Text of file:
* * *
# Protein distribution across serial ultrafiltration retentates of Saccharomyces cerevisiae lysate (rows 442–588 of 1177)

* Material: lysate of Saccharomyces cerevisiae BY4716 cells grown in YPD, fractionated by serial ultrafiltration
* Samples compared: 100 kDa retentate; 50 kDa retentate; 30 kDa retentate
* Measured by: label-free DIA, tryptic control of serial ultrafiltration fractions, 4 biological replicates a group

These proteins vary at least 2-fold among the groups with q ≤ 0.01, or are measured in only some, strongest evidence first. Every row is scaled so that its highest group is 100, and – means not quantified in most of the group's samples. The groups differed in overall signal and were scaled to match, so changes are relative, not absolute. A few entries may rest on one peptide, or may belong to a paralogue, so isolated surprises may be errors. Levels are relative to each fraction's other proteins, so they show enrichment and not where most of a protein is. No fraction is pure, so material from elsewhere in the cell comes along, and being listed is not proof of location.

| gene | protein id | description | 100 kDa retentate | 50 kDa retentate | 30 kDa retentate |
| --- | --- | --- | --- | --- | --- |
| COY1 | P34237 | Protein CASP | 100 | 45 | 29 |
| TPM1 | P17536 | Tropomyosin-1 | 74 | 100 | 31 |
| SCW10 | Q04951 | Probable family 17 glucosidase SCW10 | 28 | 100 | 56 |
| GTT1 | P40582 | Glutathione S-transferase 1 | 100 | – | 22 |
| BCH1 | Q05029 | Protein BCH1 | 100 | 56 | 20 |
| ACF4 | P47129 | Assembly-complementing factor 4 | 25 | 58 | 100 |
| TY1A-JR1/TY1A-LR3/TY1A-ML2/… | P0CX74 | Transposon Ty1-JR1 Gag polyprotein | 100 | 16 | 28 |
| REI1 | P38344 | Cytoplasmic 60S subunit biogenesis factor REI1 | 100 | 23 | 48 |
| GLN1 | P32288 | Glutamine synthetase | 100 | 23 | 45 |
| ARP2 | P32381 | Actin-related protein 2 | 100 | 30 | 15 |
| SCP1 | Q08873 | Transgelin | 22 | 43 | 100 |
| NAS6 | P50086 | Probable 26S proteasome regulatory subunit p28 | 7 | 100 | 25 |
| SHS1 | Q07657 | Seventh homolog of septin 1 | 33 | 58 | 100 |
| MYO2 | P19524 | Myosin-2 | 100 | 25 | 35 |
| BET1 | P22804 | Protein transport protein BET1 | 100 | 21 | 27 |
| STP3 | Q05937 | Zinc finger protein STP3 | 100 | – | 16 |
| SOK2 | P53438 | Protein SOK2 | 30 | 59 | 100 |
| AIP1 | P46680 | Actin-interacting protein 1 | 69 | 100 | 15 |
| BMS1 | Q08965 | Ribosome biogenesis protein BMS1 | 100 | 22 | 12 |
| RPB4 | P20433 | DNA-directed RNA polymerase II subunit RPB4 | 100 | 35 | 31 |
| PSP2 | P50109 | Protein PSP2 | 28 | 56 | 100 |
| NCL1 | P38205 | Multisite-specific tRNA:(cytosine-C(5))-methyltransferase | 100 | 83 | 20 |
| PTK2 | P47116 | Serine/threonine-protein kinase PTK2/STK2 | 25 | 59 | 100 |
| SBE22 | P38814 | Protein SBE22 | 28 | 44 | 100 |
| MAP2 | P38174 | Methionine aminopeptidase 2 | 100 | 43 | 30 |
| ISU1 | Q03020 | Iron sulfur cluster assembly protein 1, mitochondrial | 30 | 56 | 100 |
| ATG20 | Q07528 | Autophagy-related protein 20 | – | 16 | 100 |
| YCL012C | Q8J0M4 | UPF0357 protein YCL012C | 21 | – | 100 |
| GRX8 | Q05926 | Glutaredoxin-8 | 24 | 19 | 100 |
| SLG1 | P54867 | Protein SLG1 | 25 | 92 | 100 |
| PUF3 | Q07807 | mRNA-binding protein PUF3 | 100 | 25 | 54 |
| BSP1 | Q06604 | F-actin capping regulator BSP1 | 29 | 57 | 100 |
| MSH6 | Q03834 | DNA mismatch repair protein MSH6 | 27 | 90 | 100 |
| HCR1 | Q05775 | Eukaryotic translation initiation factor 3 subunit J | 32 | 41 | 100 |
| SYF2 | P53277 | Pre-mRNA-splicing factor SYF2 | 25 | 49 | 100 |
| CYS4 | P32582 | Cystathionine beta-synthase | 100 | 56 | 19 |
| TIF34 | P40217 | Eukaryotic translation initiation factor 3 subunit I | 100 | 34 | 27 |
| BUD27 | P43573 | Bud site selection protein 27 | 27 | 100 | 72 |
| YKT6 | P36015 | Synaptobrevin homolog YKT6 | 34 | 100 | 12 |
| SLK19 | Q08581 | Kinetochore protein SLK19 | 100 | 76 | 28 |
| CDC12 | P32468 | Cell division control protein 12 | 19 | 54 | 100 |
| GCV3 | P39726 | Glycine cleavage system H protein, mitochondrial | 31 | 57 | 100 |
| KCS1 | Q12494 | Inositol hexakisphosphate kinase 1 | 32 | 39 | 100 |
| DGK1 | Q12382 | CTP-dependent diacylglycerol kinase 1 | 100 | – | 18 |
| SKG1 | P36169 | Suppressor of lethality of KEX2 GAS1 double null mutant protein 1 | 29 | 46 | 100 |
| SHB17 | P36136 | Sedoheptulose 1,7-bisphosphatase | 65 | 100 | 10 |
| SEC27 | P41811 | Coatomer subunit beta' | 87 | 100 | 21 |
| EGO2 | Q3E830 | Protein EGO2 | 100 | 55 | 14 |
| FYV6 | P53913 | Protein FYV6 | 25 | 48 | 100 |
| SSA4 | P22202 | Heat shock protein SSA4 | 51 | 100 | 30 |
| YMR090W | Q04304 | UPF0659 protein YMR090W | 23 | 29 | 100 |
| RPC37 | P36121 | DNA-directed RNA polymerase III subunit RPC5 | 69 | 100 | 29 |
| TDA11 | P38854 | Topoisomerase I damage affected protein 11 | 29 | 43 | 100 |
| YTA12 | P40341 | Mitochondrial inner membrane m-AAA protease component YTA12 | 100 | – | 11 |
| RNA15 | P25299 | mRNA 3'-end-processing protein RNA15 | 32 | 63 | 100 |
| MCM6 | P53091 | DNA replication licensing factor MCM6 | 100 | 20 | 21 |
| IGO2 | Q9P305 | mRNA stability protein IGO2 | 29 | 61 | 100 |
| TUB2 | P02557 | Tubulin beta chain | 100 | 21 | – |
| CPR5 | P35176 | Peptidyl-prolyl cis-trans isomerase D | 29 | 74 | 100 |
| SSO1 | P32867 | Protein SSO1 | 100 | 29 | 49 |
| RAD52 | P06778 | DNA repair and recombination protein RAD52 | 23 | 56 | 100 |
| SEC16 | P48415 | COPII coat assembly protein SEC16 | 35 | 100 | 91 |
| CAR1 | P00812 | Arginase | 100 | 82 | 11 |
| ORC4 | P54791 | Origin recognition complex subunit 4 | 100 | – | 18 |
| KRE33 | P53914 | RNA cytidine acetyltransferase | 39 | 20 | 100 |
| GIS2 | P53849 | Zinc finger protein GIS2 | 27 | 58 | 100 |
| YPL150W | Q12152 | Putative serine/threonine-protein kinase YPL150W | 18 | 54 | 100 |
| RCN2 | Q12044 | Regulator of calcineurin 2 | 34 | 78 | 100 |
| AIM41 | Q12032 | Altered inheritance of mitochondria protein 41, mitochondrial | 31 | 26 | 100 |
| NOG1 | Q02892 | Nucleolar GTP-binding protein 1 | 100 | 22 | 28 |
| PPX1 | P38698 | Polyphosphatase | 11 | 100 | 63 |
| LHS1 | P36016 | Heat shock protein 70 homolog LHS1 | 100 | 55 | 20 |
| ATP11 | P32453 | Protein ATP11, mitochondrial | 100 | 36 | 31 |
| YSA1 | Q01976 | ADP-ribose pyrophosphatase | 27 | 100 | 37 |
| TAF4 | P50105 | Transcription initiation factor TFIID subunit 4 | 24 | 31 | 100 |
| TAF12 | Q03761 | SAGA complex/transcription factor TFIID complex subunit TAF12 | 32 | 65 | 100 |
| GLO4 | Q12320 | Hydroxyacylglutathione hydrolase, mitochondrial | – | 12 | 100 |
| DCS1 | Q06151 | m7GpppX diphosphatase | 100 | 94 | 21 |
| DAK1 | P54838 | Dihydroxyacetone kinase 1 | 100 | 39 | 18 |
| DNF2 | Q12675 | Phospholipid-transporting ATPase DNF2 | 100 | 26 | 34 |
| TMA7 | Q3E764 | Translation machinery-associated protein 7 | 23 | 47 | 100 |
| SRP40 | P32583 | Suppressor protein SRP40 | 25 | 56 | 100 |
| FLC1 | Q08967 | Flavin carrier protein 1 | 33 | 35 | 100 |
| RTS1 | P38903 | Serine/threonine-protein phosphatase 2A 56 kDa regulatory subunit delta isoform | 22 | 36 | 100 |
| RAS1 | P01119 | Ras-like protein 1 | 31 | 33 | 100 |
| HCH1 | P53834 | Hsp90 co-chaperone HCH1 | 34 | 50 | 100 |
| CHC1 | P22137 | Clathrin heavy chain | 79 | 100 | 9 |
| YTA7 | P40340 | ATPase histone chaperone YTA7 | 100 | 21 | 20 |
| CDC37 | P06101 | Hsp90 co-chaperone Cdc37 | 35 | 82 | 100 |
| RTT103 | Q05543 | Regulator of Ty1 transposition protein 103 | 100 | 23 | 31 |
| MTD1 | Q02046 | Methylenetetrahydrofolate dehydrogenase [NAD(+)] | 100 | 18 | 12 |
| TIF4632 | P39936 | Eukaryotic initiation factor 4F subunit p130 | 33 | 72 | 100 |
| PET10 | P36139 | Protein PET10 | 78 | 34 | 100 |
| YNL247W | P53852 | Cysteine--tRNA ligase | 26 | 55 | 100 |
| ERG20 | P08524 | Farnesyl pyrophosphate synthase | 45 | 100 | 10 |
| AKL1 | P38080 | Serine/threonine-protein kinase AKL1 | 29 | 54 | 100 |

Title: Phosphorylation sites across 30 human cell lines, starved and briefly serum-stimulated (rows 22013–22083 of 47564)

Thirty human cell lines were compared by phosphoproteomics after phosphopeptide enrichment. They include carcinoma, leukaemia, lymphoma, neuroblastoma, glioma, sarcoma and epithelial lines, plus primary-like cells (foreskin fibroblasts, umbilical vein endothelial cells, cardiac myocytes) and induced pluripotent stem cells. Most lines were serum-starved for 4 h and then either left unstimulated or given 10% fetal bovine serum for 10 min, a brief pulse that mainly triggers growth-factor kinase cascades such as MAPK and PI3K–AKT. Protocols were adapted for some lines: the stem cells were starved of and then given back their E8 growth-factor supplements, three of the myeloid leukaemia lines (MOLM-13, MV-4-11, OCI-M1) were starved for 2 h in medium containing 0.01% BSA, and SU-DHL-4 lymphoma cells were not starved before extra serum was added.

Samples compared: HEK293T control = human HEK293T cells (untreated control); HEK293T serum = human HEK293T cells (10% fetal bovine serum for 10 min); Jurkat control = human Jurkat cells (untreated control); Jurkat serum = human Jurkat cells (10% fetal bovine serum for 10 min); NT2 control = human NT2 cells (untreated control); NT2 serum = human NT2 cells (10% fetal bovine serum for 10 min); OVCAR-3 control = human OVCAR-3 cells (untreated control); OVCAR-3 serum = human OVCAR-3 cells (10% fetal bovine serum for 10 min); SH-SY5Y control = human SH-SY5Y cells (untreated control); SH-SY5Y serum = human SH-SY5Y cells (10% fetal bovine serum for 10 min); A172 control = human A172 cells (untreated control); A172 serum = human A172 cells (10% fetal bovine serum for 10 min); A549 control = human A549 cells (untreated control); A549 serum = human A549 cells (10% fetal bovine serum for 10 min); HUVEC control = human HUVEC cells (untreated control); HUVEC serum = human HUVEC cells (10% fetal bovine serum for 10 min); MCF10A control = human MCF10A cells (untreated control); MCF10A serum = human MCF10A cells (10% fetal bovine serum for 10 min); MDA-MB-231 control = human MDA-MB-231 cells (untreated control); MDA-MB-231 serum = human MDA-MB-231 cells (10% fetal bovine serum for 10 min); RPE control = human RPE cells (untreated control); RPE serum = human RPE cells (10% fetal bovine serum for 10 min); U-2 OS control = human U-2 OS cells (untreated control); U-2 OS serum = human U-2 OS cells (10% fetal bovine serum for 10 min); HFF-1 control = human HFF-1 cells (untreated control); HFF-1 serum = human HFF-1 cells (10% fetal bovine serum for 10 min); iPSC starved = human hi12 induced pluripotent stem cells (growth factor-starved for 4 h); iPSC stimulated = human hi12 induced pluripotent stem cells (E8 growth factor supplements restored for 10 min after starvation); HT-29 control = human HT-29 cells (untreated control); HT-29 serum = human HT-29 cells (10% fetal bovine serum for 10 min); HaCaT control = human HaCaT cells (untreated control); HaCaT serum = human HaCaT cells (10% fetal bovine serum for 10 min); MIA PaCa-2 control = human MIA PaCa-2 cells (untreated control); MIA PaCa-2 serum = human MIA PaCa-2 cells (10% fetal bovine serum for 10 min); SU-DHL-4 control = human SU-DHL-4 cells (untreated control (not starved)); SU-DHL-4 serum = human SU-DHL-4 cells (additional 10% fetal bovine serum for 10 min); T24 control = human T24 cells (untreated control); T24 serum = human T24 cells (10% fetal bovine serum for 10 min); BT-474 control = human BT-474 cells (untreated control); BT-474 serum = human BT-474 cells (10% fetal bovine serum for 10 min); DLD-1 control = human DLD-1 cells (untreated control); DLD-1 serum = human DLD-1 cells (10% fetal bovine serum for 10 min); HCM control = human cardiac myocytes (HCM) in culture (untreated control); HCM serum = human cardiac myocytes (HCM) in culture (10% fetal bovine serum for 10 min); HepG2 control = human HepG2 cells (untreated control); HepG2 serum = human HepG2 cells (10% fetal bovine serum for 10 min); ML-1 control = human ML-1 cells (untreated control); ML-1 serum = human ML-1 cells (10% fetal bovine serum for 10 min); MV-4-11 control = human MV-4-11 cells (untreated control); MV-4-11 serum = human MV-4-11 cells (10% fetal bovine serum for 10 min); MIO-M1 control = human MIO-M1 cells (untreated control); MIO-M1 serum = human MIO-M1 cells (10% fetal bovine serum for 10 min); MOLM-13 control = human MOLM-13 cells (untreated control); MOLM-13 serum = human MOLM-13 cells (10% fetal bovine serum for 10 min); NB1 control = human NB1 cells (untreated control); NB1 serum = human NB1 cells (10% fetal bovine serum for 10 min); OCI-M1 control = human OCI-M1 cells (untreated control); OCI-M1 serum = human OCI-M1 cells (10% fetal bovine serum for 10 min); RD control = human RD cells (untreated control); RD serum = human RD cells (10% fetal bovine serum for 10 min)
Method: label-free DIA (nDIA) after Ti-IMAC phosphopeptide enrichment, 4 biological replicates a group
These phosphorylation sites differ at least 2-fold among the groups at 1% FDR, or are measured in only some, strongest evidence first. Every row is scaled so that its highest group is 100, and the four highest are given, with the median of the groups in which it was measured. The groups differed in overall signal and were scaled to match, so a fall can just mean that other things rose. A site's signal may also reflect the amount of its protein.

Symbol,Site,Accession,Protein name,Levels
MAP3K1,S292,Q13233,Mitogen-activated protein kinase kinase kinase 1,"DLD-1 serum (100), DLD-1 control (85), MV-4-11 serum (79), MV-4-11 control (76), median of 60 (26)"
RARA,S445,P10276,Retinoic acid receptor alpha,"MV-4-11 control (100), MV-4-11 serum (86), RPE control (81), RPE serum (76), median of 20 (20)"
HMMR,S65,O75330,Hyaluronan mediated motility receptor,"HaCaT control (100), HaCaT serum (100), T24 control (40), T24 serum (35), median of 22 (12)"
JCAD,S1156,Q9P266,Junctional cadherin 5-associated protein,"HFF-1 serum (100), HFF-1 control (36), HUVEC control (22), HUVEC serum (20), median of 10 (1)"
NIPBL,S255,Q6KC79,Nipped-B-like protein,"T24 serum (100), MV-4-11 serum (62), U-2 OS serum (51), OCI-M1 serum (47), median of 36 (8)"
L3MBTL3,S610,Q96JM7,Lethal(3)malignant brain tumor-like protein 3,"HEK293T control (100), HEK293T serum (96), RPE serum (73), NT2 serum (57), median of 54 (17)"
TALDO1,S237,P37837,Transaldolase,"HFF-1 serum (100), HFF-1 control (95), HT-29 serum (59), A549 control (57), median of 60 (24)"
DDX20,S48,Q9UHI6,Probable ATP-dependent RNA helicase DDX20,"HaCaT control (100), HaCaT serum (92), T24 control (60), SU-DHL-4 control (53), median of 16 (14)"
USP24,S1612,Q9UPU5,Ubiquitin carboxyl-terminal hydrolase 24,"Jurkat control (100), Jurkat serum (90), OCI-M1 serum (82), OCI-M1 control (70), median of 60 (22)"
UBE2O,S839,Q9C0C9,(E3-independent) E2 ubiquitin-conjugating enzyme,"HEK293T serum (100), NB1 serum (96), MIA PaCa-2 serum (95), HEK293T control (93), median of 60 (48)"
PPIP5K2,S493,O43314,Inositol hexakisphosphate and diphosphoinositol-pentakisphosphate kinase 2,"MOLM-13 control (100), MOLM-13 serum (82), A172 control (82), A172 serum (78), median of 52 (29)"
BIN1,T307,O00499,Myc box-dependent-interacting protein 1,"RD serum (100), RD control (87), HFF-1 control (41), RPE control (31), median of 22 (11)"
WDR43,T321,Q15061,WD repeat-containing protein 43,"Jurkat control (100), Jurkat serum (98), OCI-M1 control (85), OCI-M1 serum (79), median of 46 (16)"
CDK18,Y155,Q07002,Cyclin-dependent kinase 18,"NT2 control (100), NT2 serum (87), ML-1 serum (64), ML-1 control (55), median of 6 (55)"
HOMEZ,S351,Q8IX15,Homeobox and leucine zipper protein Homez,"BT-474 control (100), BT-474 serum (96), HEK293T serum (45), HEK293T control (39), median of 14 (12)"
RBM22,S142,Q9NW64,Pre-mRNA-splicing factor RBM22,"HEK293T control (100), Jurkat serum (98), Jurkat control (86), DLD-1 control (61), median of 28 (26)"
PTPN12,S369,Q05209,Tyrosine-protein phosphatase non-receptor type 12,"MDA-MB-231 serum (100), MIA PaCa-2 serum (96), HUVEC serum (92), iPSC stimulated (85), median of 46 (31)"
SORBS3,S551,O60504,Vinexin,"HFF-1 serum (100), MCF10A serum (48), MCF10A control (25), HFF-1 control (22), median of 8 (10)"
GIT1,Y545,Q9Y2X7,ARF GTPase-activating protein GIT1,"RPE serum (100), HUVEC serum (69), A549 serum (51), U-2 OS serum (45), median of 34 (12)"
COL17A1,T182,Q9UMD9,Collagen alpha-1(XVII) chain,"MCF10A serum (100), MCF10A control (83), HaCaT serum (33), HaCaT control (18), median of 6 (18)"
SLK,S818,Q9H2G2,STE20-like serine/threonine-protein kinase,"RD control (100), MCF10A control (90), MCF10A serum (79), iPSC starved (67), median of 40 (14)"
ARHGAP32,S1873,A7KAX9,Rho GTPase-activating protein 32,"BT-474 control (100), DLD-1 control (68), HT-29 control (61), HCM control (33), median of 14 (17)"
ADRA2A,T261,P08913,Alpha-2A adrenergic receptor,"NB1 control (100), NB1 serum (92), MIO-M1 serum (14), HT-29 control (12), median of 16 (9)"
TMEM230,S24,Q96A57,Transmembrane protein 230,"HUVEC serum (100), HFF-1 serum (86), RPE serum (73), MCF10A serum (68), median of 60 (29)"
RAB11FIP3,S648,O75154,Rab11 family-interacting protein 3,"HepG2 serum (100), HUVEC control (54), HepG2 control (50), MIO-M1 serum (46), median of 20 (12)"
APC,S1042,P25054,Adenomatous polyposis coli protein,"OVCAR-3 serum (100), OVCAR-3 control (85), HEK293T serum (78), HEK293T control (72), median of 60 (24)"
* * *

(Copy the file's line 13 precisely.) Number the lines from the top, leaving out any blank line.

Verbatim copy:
| ACF4 | P47129 | Assembly-complementing factor 4 | 25 | 58 | 100 |